Sunday, April 18, 2010


Lat night, I saw the movie THE RUNAWAYS and was brought back to the era of platform shoes, dial phones, and heavy metal rock.  My youth, in other words.  I sat around people my age an others who were young enough to be my kids.  We older folks were looking for a dose of nostalgia.  The younger people were drawn to the remarkable stage presence of Kristen Stewart and Dakota Fanning.  

The movie left me speechless (well, at least contemplative) for a number of reasons.  I was definitely impressed by the acting chops displayed by the young leads.  I had never seen Kristen Stewart, but this young woman embodied what I remembered of Joan Jett.  She was tough yet vulnerable and never gave in.  I enjoyed her reaction to her instructor's proclamation that  "girls don't play electric guitars."  Joan plugs in anyway.  I was not a major fan of the Runaways' music, but I admired their panache and toughness.  Dakota Fanning, whose work I did know, has grown up.  She was Cherrie Currie, the Bardotesque child sex kitten caught in a web of fame she can't escape.  Fanning made me think of the youthful Drew Barrymore, and I've loved Drew ever since she and ET screamed in unison.  Drew, of course, is the descendent of a great acting family, but Ms. Fanning was impressive.  The supporting actors also are solid.  Riley Keogh, the daughter of Lisa Marie Presley, was excellent as Cherrie's older sister.  The King lives on!

What also struck me is the way young people are manipulated by the entertainment industry, particularly young women.  The Kim Fowley character uses the girls to his advantage, manipulating them and then deserting them as his own needs dictate.  I was reminded of all those young people, male and female, who sign contracts and are metaphorically raped.  For example, two young men named Lennon and McCartney never owned the bulk of their own songs. In this movie, the young girls burned out because no one had their interests at heart.  Fowley was a Svengali and a Rasputin, using the girls to make himself a legend.  The young performers suffered.  

Wednesday, April 14, 2010

The Writing Blog

I am a writer.  At one time, those words would have died on my lips, but the publication of BURIED TRUTHS gave me hope that my hobby or avocation could one day become my vocation.  Currently, I am revising a mystery and writing a synopsis.  At least two new plot lines are pounding away in my head.  Not enough hours in the day exist for me to complete every project I hope to create.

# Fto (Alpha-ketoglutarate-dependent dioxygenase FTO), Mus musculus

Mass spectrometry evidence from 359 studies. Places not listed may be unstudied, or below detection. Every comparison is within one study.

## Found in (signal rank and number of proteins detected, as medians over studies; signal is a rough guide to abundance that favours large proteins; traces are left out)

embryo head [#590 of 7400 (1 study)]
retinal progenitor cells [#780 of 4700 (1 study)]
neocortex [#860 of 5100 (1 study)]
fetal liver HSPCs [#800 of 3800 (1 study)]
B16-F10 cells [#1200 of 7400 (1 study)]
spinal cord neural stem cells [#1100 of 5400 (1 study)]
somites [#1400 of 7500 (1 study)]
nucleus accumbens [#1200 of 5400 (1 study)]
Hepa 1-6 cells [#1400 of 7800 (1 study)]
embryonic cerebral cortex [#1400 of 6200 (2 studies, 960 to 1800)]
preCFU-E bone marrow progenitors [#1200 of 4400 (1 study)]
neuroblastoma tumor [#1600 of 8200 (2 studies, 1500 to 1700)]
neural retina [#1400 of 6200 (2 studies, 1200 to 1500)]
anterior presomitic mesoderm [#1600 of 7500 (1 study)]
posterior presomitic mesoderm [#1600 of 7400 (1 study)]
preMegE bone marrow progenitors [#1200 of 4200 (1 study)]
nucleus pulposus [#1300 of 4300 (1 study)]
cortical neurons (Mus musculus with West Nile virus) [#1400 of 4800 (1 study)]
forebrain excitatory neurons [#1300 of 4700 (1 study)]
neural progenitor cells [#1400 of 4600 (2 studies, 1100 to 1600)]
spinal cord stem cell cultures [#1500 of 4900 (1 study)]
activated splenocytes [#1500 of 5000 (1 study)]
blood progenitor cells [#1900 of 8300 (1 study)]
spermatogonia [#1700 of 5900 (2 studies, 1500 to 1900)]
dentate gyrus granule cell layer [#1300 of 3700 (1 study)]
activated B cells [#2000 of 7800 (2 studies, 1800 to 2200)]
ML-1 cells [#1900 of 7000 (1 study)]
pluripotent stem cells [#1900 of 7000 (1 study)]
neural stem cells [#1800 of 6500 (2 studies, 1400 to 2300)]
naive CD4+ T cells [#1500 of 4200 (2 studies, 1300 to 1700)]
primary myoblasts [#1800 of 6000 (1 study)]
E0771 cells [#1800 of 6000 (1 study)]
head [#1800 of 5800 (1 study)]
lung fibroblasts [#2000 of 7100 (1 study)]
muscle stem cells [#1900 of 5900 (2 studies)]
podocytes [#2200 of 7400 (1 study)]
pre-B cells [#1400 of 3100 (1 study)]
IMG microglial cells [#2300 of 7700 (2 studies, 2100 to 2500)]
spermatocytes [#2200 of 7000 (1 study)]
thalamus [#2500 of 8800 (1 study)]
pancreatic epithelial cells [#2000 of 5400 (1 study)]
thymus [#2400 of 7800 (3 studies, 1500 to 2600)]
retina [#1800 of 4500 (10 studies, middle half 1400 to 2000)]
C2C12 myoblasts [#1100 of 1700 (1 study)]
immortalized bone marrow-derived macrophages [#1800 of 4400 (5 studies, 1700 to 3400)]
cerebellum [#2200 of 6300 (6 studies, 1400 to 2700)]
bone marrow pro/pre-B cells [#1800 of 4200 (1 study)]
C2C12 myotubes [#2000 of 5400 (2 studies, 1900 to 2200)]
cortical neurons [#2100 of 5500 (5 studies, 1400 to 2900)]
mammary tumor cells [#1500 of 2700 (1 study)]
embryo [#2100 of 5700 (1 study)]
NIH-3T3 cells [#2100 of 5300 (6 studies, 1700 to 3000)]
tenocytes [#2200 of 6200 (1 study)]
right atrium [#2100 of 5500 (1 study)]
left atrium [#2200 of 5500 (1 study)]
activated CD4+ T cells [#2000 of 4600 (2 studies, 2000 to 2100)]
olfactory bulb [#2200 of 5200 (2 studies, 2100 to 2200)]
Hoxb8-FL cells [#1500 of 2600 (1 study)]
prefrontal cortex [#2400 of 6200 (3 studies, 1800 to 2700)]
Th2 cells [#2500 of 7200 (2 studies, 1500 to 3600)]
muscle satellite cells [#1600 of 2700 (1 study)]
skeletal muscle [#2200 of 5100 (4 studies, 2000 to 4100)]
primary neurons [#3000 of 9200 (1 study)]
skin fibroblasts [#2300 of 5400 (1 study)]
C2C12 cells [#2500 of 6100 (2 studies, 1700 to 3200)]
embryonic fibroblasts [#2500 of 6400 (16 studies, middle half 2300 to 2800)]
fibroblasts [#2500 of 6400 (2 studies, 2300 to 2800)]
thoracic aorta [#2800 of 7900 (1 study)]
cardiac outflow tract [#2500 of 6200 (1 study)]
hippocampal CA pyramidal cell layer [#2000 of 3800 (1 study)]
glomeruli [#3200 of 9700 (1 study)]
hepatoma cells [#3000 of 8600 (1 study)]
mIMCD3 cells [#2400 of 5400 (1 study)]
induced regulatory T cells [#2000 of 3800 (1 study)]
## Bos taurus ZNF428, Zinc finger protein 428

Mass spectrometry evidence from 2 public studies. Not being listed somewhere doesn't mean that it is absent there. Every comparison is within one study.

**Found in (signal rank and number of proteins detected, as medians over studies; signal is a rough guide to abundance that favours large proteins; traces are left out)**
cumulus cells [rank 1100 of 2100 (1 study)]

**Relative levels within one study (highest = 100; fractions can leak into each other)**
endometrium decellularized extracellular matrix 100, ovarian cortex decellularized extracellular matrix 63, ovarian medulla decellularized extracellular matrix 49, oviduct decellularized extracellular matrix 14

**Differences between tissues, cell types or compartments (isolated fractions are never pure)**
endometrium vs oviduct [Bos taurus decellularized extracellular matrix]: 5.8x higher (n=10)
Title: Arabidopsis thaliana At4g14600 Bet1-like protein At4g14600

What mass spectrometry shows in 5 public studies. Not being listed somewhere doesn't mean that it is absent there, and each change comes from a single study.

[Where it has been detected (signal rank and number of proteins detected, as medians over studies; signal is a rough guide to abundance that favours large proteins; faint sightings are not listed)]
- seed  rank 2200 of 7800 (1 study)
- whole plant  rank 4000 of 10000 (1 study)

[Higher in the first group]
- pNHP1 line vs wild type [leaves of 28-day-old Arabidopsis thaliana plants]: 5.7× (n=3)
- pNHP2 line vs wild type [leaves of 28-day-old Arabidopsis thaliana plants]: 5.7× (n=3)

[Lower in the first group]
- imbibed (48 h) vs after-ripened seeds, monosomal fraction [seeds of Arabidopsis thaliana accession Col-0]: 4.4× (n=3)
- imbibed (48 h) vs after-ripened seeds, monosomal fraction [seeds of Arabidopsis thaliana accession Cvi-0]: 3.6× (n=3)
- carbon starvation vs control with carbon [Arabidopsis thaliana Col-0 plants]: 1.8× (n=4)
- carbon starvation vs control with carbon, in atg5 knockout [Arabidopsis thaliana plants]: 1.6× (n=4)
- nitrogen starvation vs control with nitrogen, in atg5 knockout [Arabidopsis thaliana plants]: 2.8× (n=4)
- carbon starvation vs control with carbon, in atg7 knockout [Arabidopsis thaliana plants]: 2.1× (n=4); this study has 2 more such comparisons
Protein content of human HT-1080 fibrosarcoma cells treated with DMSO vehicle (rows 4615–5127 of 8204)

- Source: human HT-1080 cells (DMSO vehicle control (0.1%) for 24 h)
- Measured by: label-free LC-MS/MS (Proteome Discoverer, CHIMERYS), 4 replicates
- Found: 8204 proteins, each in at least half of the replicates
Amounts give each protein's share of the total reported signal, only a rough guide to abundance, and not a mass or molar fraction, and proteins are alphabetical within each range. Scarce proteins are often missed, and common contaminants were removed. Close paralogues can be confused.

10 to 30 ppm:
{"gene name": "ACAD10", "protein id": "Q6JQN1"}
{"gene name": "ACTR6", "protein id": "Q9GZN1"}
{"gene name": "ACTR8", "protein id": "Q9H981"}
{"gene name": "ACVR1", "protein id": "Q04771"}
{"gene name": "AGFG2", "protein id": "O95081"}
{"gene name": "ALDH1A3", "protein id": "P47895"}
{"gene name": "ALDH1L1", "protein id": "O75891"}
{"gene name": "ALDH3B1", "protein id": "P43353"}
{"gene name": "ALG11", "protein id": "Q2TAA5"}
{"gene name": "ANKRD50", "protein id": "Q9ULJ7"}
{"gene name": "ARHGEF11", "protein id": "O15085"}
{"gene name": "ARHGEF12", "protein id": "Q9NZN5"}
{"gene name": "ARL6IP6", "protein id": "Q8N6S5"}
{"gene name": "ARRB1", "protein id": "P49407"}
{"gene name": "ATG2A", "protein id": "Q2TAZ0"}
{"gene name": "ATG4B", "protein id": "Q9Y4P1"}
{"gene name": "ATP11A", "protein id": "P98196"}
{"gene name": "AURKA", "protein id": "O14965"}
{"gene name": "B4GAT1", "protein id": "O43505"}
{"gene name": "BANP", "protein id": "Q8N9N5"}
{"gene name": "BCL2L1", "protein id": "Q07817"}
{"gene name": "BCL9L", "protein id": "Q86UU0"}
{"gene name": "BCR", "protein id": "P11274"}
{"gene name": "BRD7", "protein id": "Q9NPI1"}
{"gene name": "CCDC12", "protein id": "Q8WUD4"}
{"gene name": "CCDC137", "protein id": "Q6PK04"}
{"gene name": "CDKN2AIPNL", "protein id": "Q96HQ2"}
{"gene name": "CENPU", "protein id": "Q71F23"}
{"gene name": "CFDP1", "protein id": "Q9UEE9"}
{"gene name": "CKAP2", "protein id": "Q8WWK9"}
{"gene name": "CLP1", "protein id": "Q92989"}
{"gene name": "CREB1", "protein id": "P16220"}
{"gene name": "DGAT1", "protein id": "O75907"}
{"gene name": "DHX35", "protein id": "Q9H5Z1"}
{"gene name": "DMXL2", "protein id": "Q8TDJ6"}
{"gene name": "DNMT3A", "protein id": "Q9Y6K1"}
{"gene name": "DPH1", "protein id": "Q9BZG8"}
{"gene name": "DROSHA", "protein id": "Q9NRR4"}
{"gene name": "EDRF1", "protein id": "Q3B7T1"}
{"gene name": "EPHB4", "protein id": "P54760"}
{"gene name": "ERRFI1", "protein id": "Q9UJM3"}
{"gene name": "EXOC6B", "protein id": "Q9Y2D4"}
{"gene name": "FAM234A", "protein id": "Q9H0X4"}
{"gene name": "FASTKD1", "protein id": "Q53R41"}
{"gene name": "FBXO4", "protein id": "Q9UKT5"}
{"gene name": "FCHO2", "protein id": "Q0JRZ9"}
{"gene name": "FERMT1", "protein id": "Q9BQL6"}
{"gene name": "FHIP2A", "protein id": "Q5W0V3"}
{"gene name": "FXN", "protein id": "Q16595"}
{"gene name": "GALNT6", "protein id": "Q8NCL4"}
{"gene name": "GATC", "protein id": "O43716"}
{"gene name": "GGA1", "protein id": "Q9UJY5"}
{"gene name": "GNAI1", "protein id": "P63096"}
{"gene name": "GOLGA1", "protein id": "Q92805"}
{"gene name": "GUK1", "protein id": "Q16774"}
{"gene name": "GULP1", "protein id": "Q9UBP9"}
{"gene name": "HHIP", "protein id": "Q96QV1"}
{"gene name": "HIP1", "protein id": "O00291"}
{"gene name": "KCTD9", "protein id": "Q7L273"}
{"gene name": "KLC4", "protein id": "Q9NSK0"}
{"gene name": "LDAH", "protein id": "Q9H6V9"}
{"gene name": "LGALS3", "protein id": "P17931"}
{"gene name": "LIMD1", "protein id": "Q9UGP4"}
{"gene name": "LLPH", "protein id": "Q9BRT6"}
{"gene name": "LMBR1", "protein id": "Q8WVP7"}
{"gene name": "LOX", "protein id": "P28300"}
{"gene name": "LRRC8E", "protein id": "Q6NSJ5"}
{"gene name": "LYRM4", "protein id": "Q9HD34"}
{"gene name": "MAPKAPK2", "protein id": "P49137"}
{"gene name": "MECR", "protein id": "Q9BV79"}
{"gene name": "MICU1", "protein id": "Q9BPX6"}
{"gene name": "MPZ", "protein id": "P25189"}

Ever since I was a child, I wanted to be a writer.  Writing has saved me in my darkest hour.  After my father's death, I wrote to escape those bleak days.  When my mother died only two years ago, the only thing that kept me alive was my writing.  I wrote a journal and tried not to wallow in my paralyzing grief.  Eventually, the journal became an avenue for my creativity.  I wrote my mother about my ideas. Those ideas developed into full-blown stories.  

Summer is coming, and I will have a respite from my day job.  I vow to create a schedule and to adhere to it.  I will finish the projects floating around inside my skull.  Poor John Keats died before he could write every poem in his head.  I swear that won't happen to me.  The goal is to work this summer.  Really work.  

Sunday, April 4, 2010

Wanderlust and Liverpool

I didn't know how this blog post would evolve, but it's turning into a valentine for the city of Liverpool.  This Christmas, I traveled to England.  While there, I walked through the snow, danced at the Cavern, and journeyed between London and Liverpool by train.  Since my mother's death, I've felt sad at the holidays, and traveling during the holidays distracted me.  

I've always loved London, but I'd been there twice already.  Liverpool was wonderful, and I truly loved that old port city.  Amazingly gracious people.  As a Beatles fan, I reveled in total Beatles immersion, but I loved the whole atmosphere.  Even though the Christmas season was in full swing, residents were gracious when a lost tourist asked for directions.  The city is gritty, working class, and friendly.  I felt at home, reminded of New Orleans.  One gentleman even discussed American football, telling me he liked the Green Bay Packers.  I didn't know American sports had any following over there, but we talked at length about the Saints.  

Though smaller than London, Liverpool doesn't lack in history or culture.  The Walker Gallery offers an impressive display of art from the medieval era to the present, and the Tate Liverpool provides an amazing collection of modern art.  Merseyside Maritime offers a compelling history of the port, and the International Slave Museum stands as a testament to humanity's capacity for cruelty as well as its ability to triumph over adversity.  The Liverpool Playhouse, the Royal Court, and LIPA(to name a few) provide compelling entertainment.  

Of course, no one can travel to Liverpool without visiting the many places made famous by the Beatles and their music.  Various tours take you to the homes of the Beatles and the sites made famous through their music.  The Beatles Story Museum holds Beatle memorabilia and provides a wonderful perspective of the Fab Four's rise to fame.  Throughout this year, White Feather: The Spirit of Lennon, Julian Lennon's tribute to his father, offers a touching view on the life of the late John Lennon.  

I'd also love to see Italy, Germany, Scotland, and Wales.  I've seen Ireland(which is beautiful) and London.  Liverpool, however, had me enthralled.  One day, I'll go back.